Using Thinking Sphinx with Cucumber

While I highly recommend you stub out your search requests in controller unit tests/specs, I also recommend you give your full stack a work-out when running search scenarios in Cucumber.

This has gotten a whole lot easier with the ThinkingSphinx::Test class and the integrated Cucumber support, but it’s still not perfect, mainly because generally everyone (correctly) keeps their database changes within a transaction. Sphinx talks to your database outside Rails’ context, and so can’t see anything, unless you turn these transactions off.

It’s not hard to turn transactions off in your features/support/env.rb file:

Cucumber::Rails::World.use_transactional_fixtures = false

But this makes Cucumber tests far more fragile, because either each scenario can’t conflict with each other, or the database needs to be cleaned before and after each scenario is run.

Pretty soon after I added the inital documentation for this, a few expert Cucumber users pointed out that you can flag certain feature files to be run without transactional fixtures, and the rest use the default:

@no-txn
Feature: Searching
  In order to find things as easily as possible
  As a user
  I want to search across all data on the site

This is a good step in the right direction, but it’s not perfect - you’ll still need to clean up the database. Writing steps to do that is easy enough:

Given /^a clean slate$/ do
  Object.subclasses_of(ActiveRecord::Base).each do |model|
    next unless model.table_exists?
    model.connection.execute "TRUNCATE TABLE `#{model.table_name}`"
  end
end

(You can also use Database Cleaner, as noted by Thilo in the comments).

But adding that to the start and end of every single scenario isn’t particularly DRY.

Thankfully, there’s Before and After hooks in Cucumber, and they can be limited to scenarios marked with certain tags. Now we’re getting somewhere!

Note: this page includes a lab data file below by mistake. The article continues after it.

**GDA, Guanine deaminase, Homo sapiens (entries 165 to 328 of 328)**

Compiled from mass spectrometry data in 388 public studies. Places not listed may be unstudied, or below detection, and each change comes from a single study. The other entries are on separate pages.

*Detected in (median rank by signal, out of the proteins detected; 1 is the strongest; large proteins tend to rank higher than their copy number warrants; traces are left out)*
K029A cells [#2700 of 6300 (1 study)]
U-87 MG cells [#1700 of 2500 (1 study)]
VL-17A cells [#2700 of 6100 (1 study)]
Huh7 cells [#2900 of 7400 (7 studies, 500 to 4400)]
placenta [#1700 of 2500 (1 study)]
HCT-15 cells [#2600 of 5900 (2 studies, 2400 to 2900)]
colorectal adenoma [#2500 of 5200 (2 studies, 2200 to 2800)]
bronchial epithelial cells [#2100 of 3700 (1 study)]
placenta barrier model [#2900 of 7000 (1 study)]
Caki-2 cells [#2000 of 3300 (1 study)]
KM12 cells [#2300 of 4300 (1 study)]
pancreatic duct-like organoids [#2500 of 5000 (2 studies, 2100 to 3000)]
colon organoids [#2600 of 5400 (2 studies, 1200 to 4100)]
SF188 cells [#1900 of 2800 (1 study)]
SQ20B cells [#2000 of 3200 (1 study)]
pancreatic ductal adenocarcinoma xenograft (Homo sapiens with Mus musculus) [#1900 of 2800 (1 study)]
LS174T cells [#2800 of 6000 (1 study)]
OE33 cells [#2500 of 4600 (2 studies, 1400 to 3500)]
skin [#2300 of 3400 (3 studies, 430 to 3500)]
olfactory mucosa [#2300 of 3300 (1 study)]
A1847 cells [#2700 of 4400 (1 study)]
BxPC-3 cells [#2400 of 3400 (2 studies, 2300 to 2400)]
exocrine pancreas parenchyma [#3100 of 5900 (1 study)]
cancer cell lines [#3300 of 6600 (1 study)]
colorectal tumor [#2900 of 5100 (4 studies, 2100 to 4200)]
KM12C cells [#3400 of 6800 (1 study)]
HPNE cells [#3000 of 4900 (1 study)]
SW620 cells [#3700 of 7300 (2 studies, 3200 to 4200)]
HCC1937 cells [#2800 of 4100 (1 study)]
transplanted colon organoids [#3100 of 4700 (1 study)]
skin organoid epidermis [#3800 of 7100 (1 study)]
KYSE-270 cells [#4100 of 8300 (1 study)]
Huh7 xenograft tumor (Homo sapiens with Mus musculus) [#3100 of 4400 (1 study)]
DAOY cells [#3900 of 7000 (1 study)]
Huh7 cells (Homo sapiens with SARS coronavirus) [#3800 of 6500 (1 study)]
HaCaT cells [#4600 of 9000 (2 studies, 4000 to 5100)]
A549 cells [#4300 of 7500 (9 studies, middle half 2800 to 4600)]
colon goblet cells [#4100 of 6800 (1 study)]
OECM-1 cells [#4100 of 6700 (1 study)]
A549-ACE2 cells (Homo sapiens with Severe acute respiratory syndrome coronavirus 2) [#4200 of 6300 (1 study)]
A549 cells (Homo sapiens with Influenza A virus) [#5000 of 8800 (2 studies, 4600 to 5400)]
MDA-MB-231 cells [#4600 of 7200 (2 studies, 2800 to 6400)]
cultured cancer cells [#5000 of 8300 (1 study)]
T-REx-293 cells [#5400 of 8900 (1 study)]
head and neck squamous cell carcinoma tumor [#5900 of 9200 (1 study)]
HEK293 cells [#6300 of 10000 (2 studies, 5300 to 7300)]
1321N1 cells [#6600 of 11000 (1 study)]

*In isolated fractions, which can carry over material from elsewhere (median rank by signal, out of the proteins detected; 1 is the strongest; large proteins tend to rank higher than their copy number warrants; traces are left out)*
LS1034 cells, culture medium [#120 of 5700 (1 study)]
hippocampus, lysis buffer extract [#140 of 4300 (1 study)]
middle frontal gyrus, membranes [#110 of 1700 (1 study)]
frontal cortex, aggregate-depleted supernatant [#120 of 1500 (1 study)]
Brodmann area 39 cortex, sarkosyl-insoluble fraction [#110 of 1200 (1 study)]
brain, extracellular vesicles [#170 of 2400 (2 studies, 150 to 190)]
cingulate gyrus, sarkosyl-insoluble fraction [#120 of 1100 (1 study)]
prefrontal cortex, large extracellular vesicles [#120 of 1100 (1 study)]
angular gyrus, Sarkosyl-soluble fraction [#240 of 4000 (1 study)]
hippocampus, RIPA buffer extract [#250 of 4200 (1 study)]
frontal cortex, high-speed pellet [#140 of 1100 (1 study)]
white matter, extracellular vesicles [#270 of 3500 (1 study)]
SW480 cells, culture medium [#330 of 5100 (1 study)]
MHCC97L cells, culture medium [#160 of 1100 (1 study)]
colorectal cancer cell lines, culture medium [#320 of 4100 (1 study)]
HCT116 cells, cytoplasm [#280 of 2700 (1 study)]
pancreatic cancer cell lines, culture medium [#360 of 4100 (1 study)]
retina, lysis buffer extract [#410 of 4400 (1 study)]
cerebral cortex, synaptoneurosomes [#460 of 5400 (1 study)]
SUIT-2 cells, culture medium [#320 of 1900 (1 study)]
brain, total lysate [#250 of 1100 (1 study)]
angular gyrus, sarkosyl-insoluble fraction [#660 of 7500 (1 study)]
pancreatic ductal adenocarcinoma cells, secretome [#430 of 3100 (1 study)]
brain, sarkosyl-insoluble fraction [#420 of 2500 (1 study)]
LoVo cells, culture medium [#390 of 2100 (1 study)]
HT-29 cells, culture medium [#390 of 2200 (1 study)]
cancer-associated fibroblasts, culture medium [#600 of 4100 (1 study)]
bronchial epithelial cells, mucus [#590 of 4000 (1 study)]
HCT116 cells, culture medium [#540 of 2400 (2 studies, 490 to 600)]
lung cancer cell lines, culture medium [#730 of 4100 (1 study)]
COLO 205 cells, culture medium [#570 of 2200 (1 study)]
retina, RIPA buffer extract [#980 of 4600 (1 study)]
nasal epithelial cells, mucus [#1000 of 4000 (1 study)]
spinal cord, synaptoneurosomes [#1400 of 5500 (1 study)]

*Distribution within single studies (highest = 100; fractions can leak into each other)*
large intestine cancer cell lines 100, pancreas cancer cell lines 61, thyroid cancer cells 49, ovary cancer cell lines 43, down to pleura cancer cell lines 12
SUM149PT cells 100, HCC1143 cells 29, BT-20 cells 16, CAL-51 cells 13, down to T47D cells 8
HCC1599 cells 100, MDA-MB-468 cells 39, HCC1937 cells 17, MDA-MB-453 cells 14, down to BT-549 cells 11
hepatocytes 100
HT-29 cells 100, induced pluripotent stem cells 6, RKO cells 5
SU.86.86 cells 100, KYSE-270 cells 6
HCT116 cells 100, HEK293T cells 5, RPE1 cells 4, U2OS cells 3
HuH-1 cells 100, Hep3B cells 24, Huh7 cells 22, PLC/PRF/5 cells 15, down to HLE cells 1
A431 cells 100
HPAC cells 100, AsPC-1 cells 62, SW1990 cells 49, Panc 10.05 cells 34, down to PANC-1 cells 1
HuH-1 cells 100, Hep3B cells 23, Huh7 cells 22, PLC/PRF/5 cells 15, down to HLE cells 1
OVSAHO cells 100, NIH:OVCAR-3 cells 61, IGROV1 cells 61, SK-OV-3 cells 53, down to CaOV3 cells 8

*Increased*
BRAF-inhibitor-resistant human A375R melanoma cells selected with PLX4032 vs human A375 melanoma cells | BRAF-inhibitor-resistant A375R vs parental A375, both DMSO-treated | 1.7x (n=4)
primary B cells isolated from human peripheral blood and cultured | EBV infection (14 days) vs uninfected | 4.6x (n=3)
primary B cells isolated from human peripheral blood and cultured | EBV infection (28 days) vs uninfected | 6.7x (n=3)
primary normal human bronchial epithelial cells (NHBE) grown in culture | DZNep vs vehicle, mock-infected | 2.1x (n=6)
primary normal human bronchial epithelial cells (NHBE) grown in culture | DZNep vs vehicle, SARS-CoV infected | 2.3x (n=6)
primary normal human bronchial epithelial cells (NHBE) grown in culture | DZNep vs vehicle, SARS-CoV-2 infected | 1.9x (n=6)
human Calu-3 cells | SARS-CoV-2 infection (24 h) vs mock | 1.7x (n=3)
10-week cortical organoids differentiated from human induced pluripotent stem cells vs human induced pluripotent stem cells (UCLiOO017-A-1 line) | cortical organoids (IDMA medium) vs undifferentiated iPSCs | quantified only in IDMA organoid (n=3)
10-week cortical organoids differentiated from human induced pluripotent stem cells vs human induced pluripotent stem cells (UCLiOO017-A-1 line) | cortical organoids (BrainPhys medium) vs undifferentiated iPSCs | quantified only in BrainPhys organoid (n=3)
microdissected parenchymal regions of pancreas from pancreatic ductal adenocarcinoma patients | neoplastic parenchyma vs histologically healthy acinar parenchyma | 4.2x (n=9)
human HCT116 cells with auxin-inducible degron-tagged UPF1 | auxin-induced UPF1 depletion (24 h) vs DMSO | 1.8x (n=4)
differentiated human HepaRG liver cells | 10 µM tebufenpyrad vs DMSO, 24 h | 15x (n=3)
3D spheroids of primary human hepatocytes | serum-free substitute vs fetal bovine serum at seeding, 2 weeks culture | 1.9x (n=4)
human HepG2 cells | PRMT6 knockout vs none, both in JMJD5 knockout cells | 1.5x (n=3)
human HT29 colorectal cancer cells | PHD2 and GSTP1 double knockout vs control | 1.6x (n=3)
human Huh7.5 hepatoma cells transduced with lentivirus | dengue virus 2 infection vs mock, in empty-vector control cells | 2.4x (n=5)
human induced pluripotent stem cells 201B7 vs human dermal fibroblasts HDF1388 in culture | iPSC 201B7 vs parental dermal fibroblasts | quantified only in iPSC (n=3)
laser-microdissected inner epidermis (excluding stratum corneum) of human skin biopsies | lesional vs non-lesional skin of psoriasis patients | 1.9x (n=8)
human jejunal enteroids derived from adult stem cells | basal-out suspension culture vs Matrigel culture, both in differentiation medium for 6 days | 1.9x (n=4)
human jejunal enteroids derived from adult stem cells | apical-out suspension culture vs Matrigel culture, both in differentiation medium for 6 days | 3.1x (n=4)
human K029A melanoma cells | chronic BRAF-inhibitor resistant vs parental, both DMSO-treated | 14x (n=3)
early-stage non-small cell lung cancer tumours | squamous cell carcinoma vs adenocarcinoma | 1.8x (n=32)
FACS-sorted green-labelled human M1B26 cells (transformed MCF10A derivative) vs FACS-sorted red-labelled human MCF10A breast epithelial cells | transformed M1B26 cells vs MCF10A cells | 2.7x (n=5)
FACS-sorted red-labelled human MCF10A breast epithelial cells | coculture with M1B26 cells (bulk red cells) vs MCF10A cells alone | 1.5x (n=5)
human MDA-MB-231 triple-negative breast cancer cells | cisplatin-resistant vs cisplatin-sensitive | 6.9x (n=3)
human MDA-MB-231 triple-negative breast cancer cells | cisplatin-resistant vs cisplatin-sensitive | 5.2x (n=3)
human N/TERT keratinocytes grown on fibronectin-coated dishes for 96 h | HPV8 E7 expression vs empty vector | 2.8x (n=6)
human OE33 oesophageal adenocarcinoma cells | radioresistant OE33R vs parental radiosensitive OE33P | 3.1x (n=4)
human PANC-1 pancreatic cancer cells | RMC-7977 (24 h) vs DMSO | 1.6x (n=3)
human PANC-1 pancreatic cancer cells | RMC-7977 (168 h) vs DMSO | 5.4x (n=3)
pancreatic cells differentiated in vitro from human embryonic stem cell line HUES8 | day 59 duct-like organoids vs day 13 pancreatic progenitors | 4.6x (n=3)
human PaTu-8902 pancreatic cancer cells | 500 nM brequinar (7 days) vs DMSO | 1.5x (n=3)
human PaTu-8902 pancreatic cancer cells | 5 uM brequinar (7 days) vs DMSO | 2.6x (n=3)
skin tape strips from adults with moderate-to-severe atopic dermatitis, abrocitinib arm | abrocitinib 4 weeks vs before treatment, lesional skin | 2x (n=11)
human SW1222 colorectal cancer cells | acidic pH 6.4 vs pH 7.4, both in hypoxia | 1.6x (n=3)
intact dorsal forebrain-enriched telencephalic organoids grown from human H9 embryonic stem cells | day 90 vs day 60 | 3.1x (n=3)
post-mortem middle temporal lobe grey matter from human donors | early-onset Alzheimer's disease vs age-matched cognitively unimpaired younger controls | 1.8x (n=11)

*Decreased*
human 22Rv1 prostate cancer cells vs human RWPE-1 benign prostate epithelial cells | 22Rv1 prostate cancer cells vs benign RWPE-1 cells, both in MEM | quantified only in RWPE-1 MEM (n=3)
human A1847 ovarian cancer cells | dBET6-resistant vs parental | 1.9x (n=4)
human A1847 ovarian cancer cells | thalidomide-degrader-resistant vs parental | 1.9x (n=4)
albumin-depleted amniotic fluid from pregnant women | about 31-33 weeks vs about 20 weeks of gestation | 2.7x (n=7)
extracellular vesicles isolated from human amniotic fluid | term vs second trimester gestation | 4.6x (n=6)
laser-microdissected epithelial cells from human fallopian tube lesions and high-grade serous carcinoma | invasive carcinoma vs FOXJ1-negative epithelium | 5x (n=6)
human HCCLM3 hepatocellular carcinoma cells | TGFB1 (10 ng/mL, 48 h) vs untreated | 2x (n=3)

Before('@no-txn') do
  Given 'a clean slate'
end

After('@no-txn') do
  Given 'a clean slate'
end

And here’s a bonus step, to make indexing data a little easier:

Given /^the (\w+) indexes are processed$/ do |model|
  model = model.titleize.gsub(/\s/, '').constantize
  ThinkingSphinx::Test.index *model.sphinx_index_names
end

So, how do things look now? Well, you can write your features normally - just flag them with no-txn, and your database will be cleaned up both before and after each scenario.

My current preferred approach is adding a file named features/support/sphinx.rb, containing this code:

require 'cucumber/thinking_sphinx/external_world'

Cucumber::ThinkingSphinx::ExternalWorld.new

Before('@no-txn') do
  Given 'a clean slate'
end

After('@no-txn') do
  Given 'a clean slate'
end

And I put the step definitions in either features/step_definitions/common_steps.rb or features/step_definitions/search_steps.rb.

So, now you have no excuse to not use Thinking Sphinx with your Cucumber suite. Get testing!


thilo left a comment on 12 Mar, 2010:

Hi Pat,
nice write up.

The recent version of cucumber uses database_cleaner. So that you just need to add these steps.

Before(‘@no-txn’) do
DatabaseCleaner.start
end

After(‘@no-txn’) do
DatabaseCleaner.clean
end

pat left a comment on 13 Mar, 2010:

Thanks Thilo - couldn’t find it mentioned in the cucumber source (0.4.4 or 0.6.3), but it’s definitely an option if people want to install that gem. Have updated the blog post to mention it.

Neal Clark left a comment on 31 May, 2010:

hey pat!

using a setup very similar to the one you described above, i get intermittent failures on search. is this something you have experienced as well?

i recall from your testing sphinx page that you were sleeping a quarter of a second after re-indexing the models you were testing. that is left that out of your Given /^the (\w+) indexes are processed$/ step definition. should i still need that?

pat left a comment on 1 Jun, 2010:

Hi Neal

You will still need the sleep line - not sure why I left that out of this blog post (I’ll amend it with a note at some point soon). If you’ve got an older/slower machine, then you may need to increase the sleep length, too.

When you say you get failures - do you mean the search results aren’t there? (Sleeping so searchd can catch up should help that) Or do you mean errors are being raised?

Neal Clark left a comment on 1 Jun, 2010:

hey pat! thanks for getting back.

when i say that i get failures, i do mean that the search results aren’t there. but it only happens sometimes, say, 1 out of 10 times i run the test. i guess my machine is pretty fast … or something? i’ll sleep for 0.1 seconds and see if that works out.

thanks again!
-n